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Feb 19, 2015

The movie Whiplash — the story of a young talented drummer and his demanding and ruthless teacher — is garnering a lot of attention (it’s been nominated for five Oscars) and it’s also kickstarting a lot of discussion.

What is the role of a teacher or coach? To what lengths should we go to elicit the best from someone? How do we motivate and not break people on the way to helping them reach their pinnacle?

These questions are relevant on school campuses, playing fields and the workplace. While I believe that everyone needs to get voted on the team and bring their A-game every day, I don’t believe the antiquated type of coaching works.

The world needs more talent than we have. Yes, we have a talent crisis.

No more command-and-control

In order to solve it, companies need to figure out how we can help people develop their skills to become appropriate candidates. Simultaneously, companies must evolve our management practices so they can appeal to modern talent.

Being the boss has always been a hard job. But now, it’s is harder than ever because it’s not about you, it’s about everyone else.

The era of command-and-control is passé. Arrogant Mad Men-style managers (big title, big office, big ego) who expect to be treated with deference and who manage via power and fear, makes today’s employees cringe. Bullies aren’t tolerated at school, or in the NFL, or in music conservatories. (J.K. Simmons was nominated for best supporting actor, but his character, the abusive conductor Terrence Fletcher, was fired.) And, bullies are not accepted in the board room anymore, either.

Today, it’s about teamwork; people work with us, not for us. It is management’s No. 1 job to make everyone successful. Management must embrace servant leadership.

6 rules for managing today’s talent

Here I have spelled out six (6) rules for modern management you should keep in mind:

  1. Be the employer of choice every day. Your best people are the ones who provide a disproportionate share of value to your company, and are also the ones most likely to be most sought after by competitors. What are you doing to be the best place for that top talent? Top talent wants to keep learning and being challenged, so you must do everything to help these people remain engaged, help them achieve their career goals.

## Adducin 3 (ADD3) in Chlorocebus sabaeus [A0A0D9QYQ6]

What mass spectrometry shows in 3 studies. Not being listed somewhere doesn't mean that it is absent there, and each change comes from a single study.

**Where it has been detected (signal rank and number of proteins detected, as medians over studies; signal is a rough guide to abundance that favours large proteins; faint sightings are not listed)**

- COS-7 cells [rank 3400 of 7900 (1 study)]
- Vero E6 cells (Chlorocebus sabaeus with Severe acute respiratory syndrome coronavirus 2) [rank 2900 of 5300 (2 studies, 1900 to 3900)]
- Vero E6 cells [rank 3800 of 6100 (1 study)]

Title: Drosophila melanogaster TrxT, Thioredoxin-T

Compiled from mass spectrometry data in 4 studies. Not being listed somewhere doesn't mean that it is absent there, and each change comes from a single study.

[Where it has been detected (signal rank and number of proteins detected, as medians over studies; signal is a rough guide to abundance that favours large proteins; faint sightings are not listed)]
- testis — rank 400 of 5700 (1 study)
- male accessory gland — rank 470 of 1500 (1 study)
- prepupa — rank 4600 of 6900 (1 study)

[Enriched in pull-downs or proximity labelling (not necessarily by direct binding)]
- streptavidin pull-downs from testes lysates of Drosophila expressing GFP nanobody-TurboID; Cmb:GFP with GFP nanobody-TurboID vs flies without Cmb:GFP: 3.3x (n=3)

2. It’s about inspiration and motivation. Motivating individuals and teams to do their best is essential in today’s world. Get teams to continually reach new heights and raise their own expectations of what is possible. When properly encouraged, we find there is more in all of us to give.
  3. Demand a meritocracy. If it’s all about talent, then you need to assemble the best team. If someone is dragging the team down and not doing their jobs, work with them (quickly) to get it fixed, and if not, address the performance issue fast, and make a change, but do so humanely.
  4. Include people in the dialogue. Let employees collaborate with their peers and give them access to executives. Let them have a voice and embrace new ideas and input. They want to be included in the conversation and feel as if they are a part of something.
  5. Provide mentoring and coaching for employees. Understand your employees’ goals and work to help them achieve them. Provide career development and mentoring outside of the performance review process. Consider allowing the employee to get confidential external mentoring. I believe so strongly in the power of mentoring, but also know how hard it is to find mentors. This is actually why I co-founded Everwise, which uses data, software and people to help match mentors and protégés. In the future, mentoring relationships will not develop in the office; they will come from a network culled from a variety of areas.
  6. Understand it’s about opting in. Don’t be afraid of losing people; do things to win them over every day. The old model was built on a belief of scarcity — there are not enough talented people, so managers must hide their top talent so it doesn’t get poached. That’s not the case anymore! There are no jobs for life and you don’t own anyone so they can’t be stolen from you! And anyone with a LinkedIn account or Internet connection can identify and contact the hottest talent. The best way to have someone stay with your company is to make it appealing enough for them to want to stay.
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